Feb 7, 2024 - Business

Fast-food companies eying global growth despite trouble in the Middle East

Illustration of a fast food sign with a dollar sign on top that reads "money!"

Illustration: Sarah Grillo/Axios

American fast-food companies are speeding ahead with global growth plans, but turmoil in the Middle East threatens to trip them up.

Why it matters: The U.S. market is saturated with fast-food competition, making foreign markets particularly enticing as growth targets.

The big picture: Yum Brands, McDonald's and Starbucks are among those rapidly expanding their global footprints:

  • Yum Brands is opening new locations at a rate of one new spot every two hours, it said Wednesday, having added 2,140 KFCs, 832 Pizza Huts and 346 Taco Bells in 2023. The company expects to pass 60,000 total restaurants by the end of 2024.
  • McDonald's, which currently has about 40,000 locations, said in December that it plans to add 10,000 worldwide by 2027.
  • Starbucks said in November that it plans to open 17,000 by 2030, which would bring its global store count to 55,000.

What they're saying: "We are very confident in the pace of development," Yum CEO David Gibbs told investors Wednesday on a conference call. "The pipeline has never looked better for us."

Yes, but: The conflict in the Middle East is beginning to undermine sales for Yum, McDonald's and Starbucks, according to executives for all three companies.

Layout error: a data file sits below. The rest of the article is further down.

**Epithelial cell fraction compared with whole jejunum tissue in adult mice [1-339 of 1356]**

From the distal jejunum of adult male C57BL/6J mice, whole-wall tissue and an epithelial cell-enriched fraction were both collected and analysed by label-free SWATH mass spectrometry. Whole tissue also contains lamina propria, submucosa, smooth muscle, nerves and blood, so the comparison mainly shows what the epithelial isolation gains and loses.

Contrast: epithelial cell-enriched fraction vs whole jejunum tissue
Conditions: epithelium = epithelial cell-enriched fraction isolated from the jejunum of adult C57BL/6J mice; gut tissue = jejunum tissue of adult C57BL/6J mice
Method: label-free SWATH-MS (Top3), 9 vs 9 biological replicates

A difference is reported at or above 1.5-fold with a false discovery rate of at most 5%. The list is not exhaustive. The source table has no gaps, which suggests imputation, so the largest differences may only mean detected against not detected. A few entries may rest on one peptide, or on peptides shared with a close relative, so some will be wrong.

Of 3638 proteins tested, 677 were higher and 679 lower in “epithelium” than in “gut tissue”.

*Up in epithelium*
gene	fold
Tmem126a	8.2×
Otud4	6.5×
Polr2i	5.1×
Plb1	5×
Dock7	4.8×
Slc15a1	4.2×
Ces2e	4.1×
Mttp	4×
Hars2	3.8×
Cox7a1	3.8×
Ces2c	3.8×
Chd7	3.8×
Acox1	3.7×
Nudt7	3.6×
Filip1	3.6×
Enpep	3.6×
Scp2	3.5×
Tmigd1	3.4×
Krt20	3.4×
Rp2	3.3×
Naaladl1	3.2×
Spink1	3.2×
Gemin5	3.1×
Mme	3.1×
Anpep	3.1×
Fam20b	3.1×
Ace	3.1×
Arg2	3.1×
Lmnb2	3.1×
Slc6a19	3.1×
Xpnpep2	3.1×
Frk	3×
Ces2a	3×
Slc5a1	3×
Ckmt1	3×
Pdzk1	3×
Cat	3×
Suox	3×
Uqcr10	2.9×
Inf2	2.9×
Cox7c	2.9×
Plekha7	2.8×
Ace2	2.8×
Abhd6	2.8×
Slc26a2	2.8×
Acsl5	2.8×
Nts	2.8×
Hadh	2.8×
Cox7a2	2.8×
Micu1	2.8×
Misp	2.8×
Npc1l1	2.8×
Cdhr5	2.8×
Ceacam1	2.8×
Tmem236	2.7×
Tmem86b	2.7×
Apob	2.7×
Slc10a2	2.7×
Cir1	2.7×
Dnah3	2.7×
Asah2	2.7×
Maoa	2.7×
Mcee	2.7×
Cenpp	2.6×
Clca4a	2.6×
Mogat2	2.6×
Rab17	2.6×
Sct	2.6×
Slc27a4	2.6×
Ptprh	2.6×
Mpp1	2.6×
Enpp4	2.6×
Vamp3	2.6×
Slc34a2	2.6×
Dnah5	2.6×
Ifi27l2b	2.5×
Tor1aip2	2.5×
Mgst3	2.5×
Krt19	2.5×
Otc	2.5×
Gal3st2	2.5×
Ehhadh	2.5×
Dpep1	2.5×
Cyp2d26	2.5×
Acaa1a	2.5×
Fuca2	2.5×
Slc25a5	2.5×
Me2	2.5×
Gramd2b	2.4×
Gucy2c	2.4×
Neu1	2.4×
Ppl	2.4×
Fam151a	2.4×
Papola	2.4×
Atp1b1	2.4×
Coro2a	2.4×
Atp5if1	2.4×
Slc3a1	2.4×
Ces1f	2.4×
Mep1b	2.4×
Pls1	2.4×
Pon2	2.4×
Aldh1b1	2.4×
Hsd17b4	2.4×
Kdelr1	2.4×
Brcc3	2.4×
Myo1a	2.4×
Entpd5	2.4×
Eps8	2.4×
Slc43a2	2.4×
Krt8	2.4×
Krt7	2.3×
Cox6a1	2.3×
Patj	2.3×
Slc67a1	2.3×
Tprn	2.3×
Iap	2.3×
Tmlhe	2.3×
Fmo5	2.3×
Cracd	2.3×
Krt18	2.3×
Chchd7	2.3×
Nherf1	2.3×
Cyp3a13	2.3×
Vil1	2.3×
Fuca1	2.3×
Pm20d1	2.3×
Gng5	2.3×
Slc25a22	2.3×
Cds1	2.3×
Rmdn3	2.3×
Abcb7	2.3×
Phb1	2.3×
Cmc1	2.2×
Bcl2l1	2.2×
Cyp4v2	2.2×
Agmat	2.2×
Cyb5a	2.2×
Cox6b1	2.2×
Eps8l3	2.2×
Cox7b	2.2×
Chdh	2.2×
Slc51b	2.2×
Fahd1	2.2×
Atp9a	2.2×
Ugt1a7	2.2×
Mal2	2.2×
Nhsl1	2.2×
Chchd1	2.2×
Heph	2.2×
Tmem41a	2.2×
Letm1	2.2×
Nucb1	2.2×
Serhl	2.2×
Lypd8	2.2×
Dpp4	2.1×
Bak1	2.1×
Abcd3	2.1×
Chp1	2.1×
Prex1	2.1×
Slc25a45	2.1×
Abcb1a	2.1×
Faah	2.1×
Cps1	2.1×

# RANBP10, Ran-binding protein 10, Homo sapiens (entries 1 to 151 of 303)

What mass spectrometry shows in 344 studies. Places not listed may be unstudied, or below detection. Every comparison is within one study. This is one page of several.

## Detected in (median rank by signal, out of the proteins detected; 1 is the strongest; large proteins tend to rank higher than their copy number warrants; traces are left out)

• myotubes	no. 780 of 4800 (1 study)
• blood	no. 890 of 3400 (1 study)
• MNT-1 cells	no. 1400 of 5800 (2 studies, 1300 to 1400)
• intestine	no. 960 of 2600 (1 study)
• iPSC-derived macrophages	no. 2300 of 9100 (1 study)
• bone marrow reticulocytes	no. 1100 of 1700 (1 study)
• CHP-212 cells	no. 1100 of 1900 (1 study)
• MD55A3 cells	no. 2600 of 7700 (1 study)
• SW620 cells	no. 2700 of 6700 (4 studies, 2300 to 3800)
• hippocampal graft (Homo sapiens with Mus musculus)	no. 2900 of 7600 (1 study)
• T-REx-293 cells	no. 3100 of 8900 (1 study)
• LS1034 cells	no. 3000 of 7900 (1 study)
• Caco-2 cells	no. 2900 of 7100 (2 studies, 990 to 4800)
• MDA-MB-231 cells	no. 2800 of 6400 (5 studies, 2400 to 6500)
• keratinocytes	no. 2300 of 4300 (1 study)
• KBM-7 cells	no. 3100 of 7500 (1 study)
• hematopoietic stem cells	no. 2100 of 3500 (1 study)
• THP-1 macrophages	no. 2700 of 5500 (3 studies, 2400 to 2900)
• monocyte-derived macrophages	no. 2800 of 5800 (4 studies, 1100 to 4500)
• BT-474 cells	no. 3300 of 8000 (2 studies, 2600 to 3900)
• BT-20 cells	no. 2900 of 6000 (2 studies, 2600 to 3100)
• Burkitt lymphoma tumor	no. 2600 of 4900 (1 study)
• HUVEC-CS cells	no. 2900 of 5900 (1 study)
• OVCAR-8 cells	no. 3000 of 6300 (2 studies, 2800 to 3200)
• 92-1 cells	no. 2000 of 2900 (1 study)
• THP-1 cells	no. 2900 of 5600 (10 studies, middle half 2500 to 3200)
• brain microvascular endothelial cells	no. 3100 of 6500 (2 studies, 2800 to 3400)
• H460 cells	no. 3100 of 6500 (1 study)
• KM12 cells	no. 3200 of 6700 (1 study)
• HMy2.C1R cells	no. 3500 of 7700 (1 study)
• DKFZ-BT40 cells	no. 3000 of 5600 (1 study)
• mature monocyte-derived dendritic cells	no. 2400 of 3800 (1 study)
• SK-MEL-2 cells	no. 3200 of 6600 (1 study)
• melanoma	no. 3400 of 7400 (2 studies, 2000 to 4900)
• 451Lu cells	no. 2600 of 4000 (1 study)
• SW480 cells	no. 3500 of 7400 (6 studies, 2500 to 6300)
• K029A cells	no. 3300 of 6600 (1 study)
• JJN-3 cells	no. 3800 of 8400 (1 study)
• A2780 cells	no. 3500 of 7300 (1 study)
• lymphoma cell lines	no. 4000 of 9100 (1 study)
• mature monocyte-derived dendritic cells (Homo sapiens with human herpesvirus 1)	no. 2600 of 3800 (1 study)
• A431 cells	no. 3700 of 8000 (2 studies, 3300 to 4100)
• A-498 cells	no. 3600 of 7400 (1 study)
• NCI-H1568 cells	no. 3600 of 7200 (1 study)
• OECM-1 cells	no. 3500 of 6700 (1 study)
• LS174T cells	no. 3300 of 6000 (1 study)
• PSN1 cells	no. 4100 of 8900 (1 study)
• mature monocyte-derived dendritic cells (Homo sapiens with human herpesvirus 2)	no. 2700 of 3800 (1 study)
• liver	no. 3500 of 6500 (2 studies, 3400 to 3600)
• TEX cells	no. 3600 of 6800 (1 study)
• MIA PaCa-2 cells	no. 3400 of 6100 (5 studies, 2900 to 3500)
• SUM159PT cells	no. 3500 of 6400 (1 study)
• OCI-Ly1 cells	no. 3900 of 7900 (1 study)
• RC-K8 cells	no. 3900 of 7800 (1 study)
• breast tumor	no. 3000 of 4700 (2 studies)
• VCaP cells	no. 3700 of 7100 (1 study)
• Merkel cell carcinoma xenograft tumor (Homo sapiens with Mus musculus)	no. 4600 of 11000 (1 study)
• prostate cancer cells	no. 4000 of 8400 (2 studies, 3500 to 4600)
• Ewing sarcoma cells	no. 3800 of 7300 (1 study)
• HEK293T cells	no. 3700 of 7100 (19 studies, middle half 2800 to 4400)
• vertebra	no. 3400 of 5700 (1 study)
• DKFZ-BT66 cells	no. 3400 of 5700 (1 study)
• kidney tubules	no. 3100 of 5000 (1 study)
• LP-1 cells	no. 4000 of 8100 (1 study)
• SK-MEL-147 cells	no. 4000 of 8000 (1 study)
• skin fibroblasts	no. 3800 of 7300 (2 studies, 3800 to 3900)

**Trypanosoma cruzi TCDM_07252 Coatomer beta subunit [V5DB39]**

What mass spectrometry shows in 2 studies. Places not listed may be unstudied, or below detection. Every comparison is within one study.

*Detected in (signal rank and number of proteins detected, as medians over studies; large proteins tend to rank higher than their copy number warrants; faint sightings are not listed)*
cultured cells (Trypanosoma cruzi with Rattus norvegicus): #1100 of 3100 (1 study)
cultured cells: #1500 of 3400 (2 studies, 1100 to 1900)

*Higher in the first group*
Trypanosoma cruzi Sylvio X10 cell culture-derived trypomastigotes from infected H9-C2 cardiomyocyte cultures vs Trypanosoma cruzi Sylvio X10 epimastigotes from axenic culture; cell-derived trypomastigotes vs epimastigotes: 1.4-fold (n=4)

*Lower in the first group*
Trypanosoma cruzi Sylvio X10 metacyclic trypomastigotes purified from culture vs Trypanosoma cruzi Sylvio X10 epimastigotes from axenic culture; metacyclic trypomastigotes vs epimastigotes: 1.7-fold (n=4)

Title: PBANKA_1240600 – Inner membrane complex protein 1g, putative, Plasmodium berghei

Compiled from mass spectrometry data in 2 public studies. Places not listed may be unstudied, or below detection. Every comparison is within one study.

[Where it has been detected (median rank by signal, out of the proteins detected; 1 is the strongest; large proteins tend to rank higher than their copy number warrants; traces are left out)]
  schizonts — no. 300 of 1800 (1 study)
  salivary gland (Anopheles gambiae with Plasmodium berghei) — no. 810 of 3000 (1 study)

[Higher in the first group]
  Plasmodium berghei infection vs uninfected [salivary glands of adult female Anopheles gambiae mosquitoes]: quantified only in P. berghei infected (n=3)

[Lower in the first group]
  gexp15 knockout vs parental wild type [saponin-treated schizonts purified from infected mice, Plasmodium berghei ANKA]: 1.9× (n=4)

• KFC gets about 6% of its sales from the Middle East, while Pizza Hut gets 5% there.
  • McDonald's CEO Chris Kempczinski said the chain was also seeing impacts in Muslim countries like Indonesia and Malaysia.

Between the lines: "Some consumers are shunning American brands because of the country's general support for Israel," GlobalData managing director Neil Saunders tells Axios in an email. "However, the truth is that for most brands the Middle East contributes a small slice of revenue and profit, so the impact on global numbers is not that pronounced."

What we're watching: Saunders notes that rising menu prices have deterred some international customers, raising the risk for global expansions if they collide with sluggish local economic growth.

  • Low consumer sentiment in China is also impacting the brands, executives have noted on calls.

What's next: Restaurant Brands International, whose restaurants include Burger King and Popeyes, releases its earnings Tuesday.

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